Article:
England in the great wave of migration from Normandy following the Norman Conquest of 1066. The Neele family lived in Wiltshire.
Early Origins of the Neele family
Wiltshire where they held a family seat from ancient times as Lords of the manor of Grittleton, pre-Conquest called Grutelington (940 AD) and by the Domesday Book in 1086, the place name had changed to Gretelintone. CITATION[CLOSE]
Williams, Dr Ann. And G.H. Martin, Eds., Domesday Book A Complete Translation. London: Penguin, 1992. Print. (ISBN 0-141-00523-8) The parish of Grittleton included the Glastonbury Abbey, one of the richest churches in England at that time. At the time of the Conquest, the lands were held by Urso from the Bishop of Coutance, conjecturally the ancestor of this distinguished family.
Early History of the Neele family
Another 373 words (27 lines of text) covering the years 1754, 1857, 1789, 1836, 1485, 1828, 1952, 1950, 1678, 1743, 1805, 1891, 1845, 1846, 1900, 1894, 1895, 1850, 1641 and 1699 are included under the topic Early Neele History in all our PDF Extended History products and printed products wherever possible.
Neele Spelling Variations
hundred years ago, spelling variations of names were a common occurrence. Elements of Latin, Norman French and other languages became incorporated into English throughout the Middle Ages, and name spellings changed even among the literate. The variations of the surname Neele include Neeld, Neald, Neild, Nield, Nields, Neelde, Nealde, Neilde, Nielde, Neele and many more.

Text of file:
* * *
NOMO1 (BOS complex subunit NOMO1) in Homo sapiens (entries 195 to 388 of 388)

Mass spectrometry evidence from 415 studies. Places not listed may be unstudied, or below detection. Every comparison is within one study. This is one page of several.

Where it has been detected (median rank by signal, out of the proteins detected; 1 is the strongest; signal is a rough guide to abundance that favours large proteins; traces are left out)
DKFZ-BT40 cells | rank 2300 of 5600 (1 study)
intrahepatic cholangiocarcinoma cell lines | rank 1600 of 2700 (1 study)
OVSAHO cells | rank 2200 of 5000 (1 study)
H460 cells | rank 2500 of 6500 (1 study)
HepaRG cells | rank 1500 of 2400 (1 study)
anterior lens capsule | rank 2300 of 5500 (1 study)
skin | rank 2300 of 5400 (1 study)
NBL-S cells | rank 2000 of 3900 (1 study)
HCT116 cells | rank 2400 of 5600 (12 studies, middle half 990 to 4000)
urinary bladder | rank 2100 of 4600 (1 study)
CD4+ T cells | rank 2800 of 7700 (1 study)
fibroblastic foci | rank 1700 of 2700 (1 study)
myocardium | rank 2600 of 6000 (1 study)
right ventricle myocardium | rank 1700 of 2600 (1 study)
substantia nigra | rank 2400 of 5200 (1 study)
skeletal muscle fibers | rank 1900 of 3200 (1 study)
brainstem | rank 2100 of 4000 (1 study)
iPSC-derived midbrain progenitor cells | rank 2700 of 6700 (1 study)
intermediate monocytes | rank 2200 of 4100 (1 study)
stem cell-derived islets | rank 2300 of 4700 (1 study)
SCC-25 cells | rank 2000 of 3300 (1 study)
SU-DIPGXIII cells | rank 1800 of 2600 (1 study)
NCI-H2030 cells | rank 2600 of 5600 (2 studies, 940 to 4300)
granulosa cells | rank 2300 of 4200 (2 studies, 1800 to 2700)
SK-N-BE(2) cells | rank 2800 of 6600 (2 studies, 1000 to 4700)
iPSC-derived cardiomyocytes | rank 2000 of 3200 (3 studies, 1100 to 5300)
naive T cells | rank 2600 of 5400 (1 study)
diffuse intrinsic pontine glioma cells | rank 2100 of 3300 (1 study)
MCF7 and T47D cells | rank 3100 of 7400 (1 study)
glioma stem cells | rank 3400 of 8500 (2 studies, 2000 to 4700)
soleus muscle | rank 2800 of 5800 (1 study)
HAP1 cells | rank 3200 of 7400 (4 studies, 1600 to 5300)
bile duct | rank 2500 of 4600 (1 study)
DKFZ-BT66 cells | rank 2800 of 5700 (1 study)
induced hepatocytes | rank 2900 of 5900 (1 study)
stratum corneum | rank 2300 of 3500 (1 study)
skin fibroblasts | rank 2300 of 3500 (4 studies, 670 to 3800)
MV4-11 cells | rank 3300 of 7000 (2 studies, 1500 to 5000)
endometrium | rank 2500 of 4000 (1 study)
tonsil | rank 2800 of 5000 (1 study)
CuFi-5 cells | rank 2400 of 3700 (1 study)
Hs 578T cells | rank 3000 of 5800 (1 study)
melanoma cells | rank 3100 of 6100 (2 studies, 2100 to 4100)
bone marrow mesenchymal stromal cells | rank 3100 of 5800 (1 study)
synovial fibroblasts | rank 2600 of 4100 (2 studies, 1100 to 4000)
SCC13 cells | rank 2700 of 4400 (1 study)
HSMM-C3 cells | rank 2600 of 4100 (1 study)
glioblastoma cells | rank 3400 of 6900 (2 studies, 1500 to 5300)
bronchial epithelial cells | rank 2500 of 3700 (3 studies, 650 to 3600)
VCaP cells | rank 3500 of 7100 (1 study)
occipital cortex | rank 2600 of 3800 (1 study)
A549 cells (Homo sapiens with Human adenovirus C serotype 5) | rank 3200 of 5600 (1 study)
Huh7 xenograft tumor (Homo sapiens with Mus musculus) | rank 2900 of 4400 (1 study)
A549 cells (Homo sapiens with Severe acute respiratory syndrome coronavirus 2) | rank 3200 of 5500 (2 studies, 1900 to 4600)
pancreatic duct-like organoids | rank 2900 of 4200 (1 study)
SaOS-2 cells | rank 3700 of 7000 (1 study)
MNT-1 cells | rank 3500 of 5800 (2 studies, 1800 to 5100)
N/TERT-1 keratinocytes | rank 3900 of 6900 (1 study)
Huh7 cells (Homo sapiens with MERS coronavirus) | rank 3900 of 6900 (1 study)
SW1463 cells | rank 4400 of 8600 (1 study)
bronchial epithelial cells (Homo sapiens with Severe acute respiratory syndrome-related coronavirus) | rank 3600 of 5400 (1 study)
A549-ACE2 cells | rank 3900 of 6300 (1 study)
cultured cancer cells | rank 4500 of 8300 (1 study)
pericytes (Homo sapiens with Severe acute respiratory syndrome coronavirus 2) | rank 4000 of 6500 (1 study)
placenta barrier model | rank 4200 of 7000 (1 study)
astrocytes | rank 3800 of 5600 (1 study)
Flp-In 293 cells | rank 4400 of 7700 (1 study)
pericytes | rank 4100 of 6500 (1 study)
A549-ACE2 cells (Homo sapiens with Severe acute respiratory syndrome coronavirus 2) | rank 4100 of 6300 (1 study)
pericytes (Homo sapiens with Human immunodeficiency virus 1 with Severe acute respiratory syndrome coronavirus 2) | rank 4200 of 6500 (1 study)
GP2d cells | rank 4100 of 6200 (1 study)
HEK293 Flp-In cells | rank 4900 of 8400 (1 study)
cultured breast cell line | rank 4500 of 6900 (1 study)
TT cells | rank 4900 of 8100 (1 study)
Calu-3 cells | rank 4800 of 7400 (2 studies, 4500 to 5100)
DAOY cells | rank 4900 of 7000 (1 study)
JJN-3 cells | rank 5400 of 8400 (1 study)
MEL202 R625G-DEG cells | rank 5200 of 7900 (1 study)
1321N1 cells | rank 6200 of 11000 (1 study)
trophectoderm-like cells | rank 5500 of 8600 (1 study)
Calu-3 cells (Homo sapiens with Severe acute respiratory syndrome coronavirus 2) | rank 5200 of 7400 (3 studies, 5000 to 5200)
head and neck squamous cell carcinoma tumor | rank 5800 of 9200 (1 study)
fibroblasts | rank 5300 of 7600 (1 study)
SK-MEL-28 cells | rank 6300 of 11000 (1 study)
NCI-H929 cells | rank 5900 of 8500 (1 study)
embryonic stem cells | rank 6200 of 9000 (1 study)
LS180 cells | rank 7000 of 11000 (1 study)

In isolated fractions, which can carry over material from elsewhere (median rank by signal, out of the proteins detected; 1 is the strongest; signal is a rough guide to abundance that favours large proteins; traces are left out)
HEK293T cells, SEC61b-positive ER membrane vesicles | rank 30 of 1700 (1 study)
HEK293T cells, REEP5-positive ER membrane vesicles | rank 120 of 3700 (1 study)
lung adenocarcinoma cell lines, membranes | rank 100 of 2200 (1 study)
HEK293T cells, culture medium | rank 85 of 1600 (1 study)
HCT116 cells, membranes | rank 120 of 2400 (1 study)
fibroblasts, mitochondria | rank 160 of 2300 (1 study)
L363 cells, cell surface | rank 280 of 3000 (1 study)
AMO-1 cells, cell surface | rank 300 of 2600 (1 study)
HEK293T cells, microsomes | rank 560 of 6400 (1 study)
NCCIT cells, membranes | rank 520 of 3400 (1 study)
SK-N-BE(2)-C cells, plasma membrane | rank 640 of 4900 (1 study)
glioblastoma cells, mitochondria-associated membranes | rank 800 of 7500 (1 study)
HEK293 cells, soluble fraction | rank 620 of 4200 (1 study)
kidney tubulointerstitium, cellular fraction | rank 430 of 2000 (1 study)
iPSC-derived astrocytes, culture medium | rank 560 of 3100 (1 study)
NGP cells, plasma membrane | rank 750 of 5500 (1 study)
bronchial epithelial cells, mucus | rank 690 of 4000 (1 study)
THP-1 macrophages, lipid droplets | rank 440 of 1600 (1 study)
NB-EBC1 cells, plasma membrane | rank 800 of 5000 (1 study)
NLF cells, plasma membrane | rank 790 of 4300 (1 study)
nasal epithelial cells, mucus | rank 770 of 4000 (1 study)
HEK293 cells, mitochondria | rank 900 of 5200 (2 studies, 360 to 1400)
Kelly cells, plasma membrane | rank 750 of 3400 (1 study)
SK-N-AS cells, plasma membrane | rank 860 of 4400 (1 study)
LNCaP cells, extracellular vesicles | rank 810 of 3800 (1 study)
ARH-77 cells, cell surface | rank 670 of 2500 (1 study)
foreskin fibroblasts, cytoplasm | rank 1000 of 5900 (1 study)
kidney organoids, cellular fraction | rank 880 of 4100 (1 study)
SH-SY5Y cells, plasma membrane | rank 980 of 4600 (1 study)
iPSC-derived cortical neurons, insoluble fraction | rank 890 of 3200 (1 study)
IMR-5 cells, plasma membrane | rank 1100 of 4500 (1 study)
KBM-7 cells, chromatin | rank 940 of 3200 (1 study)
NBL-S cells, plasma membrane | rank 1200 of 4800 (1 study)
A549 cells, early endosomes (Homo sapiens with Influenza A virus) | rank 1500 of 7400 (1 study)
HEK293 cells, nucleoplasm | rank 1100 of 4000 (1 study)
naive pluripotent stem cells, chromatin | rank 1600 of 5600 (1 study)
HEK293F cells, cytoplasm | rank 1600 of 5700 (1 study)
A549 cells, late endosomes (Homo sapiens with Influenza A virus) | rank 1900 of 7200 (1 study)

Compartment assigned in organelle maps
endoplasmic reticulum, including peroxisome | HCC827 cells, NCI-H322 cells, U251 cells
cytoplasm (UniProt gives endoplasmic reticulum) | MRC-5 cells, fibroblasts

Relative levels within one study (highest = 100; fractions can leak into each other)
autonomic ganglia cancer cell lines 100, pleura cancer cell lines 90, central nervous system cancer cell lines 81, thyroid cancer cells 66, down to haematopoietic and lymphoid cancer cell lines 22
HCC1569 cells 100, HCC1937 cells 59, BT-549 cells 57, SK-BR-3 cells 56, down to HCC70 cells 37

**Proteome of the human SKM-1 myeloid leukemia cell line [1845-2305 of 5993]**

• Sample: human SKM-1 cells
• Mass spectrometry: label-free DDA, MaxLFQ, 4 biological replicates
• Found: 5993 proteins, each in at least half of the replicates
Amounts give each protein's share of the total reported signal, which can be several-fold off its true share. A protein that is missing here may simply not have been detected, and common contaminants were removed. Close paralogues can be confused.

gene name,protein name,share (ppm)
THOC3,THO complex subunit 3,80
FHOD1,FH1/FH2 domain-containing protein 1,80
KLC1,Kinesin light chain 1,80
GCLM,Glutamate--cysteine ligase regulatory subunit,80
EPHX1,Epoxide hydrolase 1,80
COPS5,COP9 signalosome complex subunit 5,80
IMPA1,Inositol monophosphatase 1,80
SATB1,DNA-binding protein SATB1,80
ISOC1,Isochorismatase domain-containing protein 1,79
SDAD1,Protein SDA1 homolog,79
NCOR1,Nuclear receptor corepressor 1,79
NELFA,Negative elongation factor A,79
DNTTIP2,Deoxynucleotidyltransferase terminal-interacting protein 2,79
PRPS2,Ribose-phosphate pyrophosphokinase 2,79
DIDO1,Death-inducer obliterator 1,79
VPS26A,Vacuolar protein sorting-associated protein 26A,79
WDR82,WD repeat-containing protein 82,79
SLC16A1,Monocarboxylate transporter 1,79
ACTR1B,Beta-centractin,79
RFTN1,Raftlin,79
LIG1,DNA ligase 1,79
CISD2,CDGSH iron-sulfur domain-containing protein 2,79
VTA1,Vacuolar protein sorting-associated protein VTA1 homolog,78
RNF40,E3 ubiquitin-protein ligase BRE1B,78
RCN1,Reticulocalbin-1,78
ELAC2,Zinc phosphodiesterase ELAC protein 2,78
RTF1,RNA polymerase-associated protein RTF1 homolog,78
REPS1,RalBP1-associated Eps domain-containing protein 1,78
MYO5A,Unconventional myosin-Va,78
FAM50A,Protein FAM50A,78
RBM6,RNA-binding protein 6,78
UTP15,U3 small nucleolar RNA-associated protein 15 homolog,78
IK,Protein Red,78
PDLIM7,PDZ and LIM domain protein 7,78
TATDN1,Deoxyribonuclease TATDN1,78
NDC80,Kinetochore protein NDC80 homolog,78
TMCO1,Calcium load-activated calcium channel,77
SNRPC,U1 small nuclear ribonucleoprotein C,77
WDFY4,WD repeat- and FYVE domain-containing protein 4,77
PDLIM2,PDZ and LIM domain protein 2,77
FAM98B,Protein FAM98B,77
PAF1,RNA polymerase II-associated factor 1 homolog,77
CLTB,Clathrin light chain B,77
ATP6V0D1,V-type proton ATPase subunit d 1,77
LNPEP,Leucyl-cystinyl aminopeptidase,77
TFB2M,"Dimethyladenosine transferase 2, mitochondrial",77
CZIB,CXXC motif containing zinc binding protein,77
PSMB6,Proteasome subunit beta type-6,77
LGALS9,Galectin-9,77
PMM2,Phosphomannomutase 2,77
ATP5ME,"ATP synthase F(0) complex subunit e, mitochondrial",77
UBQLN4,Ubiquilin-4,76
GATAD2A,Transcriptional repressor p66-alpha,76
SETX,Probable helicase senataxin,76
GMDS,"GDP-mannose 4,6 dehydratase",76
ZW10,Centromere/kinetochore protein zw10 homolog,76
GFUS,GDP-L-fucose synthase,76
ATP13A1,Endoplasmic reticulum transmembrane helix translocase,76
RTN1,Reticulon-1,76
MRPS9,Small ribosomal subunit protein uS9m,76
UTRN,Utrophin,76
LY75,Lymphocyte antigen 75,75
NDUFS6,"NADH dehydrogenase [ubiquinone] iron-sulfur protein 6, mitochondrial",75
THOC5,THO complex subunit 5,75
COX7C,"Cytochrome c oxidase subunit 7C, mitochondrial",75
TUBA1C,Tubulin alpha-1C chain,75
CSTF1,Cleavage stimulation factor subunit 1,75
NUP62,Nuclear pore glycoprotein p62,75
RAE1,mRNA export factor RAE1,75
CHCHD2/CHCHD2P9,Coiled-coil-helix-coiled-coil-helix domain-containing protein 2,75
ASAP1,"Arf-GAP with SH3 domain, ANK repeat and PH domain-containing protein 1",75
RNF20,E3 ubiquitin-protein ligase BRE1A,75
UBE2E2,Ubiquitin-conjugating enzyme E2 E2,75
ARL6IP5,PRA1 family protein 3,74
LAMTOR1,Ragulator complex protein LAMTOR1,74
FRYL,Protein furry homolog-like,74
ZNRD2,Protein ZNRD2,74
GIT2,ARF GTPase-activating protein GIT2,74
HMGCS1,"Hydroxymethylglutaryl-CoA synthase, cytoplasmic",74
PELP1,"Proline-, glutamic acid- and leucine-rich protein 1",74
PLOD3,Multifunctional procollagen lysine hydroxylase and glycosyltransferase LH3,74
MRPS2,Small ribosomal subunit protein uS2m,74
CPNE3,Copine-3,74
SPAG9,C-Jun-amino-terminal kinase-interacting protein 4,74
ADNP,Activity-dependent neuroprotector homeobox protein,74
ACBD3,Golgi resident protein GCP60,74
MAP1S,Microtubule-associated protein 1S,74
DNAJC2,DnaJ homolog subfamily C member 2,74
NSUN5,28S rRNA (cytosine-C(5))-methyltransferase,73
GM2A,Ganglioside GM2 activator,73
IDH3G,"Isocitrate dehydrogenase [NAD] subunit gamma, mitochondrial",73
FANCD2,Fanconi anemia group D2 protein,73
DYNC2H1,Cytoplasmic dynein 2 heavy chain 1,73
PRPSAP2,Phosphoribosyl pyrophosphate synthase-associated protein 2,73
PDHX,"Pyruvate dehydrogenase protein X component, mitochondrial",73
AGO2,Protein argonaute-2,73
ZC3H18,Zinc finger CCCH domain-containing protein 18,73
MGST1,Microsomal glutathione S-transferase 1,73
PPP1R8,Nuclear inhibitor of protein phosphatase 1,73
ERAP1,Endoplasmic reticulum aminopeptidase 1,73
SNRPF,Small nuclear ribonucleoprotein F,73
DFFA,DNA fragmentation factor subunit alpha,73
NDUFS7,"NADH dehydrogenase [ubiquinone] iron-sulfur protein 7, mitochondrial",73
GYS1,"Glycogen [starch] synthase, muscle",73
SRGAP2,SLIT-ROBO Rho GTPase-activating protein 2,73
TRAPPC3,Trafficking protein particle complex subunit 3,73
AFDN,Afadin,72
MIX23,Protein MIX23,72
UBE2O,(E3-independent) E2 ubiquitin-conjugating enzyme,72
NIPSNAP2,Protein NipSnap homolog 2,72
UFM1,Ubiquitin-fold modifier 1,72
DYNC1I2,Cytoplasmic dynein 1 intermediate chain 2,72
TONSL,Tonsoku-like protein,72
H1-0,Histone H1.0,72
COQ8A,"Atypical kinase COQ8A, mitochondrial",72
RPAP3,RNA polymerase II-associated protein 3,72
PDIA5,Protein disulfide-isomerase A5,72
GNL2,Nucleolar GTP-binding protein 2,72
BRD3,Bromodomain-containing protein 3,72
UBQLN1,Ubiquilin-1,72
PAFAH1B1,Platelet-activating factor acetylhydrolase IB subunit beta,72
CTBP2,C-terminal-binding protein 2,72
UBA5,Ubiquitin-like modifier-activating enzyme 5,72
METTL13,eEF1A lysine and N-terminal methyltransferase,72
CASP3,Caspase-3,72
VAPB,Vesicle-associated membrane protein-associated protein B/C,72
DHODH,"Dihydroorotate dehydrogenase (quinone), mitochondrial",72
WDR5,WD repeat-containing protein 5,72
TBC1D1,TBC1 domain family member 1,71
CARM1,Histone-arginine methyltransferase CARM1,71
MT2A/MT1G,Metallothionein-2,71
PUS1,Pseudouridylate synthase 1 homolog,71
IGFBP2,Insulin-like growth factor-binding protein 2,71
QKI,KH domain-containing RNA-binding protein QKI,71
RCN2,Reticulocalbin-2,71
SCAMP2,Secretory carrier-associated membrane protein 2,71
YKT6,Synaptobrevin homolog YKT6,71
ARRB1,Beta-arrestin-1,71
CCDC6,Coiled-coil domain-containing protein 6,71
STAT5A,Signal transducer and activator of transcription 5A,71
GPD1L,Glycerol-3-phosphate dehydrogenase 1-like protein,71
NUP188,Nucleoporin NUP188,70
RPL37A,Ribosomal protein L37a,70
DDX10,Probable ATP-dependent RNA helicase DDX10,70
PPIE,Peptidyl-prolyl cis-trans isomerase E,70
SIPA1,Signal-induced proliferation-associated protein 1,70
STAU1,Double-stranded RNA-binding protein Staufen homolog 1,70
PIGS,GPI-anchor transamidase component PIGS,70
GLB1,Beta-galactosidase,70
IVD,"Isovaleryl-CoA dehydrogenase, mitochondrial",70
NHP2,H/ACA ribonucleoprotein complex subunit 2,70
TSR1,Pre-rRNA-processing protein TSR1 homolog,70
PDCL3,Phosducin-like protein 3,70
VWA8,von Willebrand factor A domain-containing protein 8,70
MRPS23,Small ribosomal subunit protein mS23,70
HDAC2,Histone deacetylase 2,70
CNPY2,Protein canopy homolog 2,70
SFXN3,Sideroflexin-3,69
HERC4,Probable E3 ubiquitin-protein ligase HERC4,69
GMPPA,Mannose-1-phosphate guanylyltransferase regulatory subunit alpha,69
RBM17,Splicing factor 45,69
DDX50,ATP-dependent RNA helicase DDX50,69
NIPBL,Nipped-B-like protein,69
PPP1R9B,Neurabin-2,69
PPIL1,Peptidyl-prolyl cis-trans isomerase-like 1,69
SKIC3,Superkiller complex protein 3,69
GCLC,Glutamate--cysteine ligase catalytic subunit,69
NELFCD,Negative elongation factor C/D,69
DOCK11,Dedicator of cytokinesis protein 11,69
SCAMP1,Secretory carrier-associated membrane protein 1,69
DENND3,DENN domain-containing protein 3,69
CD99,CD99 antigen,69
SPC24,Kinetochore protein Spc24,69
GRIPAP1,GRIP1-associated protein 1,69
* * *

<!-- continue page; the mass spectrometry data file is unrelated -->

Early Notables of the Neele family (pre 1700)
Baronet, MP for Cricklade and Chippenham, gentlemen of the privy council, married Elizabeth Harriet in 1845; his son Sir Algernon William Neeld (1846-1900) was 2nd Baronet and Sheriff of Wiltshire...
Another 48 words (3 lines of text) are included under the topic Early Neele Notables in all our PDF Extended History products and printed products wherever possible.
Migration of the Neele family to the New World and Oceana
In England at this time, the uncertainty of the political and religious environment of the time caused many families to board ships for distant British colonies in the hopes of finding land and opportunity, and escaping persecution. The voyages were expensive, crowded, and difficult, though, and many arrived in North America sick, starved, and destitute. Those who did make it, however, were greeted with greater opportunities and freedoms that they could have experienced at home. Many of those families went on to make important contributions to the young nations in which they settled. Early immigration records have shown some of the first Neeles to arrive on North American shores:
Neele Settlers in United States in the 17th Century
Neele Settlers in United States in the 18th Century
The Neele Motto
The motto was originally a war cry or slogan. Mottoes first began to be shown with arms in the 14th and 15th centuries, but were not in general use until the 17th century. Thus the oldest coats of arms generally do not include a motto. Mottoes seldom form part of the grant of arms: Under most heraldic authorities, a motto is an optional component of the coat of arms, and can be added to or changed at will; many families have chosen not to display a motto.
Motto: Nomen extendere factis
Motto Translation: The name matches the deed
Neele Family Crest Products